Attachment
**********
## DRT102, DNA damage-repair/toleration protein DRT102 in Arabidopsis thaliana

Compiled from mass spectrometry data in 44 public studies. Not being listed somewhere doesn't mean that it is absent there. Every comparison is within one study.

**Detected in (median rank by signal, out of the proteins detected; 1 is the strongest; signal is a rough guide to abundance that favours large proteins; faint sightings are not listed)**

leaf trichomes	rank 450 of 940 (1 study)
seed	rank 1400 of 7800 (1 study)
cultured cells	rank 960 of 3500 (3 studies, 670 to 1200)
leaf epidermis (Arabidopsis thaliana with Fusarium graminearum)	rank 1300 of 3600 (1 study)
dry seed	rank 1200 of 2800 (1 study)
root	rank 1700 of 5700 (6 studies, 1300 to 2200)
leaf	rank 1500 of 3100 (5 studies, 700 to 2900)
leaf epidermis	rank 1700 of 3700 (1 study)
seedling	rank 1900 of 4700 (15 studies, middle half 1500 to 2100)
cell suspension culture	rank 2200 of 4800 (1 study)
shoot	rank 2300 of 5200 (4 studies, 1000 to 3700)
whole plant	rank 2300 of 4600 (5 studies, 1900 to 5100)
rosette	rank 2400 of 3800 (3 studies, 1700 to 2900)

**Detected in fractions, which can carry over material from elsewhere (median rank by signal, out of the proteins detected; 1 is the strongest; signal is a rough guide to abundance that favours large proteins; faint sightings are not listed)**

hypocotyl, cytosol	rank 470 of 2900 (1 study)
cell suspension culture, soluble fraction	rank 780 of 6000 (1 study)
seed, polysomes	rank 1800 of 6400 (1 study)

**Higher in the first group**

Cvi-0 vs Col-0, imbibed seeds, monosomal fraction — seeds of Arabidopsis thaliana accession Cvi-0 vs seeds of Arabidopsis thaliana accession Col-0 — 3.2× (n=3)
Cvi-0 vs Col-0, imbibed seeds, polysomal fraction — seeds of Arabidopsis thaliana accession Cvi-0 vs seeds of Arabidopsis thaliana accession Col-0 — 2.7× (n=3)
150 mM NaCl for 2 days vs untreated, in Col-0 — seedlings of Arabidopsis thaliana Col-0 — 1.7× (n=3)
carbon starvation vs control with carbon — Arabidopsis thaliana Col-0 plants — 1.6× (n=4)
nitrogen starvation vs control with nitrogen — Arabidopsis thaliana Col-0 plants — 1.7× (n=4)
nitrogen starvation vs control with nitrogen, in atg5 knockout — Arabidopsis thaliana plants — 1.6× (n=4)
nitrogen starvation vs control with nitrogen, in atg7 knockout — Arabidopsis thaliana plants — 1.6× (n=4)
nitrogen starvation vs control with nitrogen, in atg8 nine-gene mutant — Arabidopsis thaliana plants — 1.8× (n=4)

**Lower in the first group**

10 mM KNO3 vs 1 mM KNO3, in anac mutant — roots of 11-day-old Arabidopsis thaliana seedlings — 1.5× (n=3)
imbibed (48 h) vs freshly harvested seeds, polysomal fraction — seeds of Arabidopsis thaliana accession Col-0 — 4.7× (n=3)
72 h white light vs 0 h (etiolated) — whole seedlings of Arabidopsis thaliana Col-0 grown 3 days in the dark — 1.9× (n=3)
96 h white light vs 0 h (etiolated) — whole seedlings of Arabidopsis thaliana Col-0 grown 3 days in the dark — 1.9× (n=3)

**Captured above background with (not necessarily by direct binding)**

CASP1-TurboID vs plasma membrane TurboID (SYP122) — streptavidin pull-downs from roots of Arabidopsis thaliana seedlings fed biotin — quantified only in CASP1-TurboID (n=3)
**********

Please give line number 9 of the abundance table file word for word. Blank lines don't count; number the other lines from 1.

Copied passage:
root	rank 1700 of 5700 (6 studies, 1300 to 2200)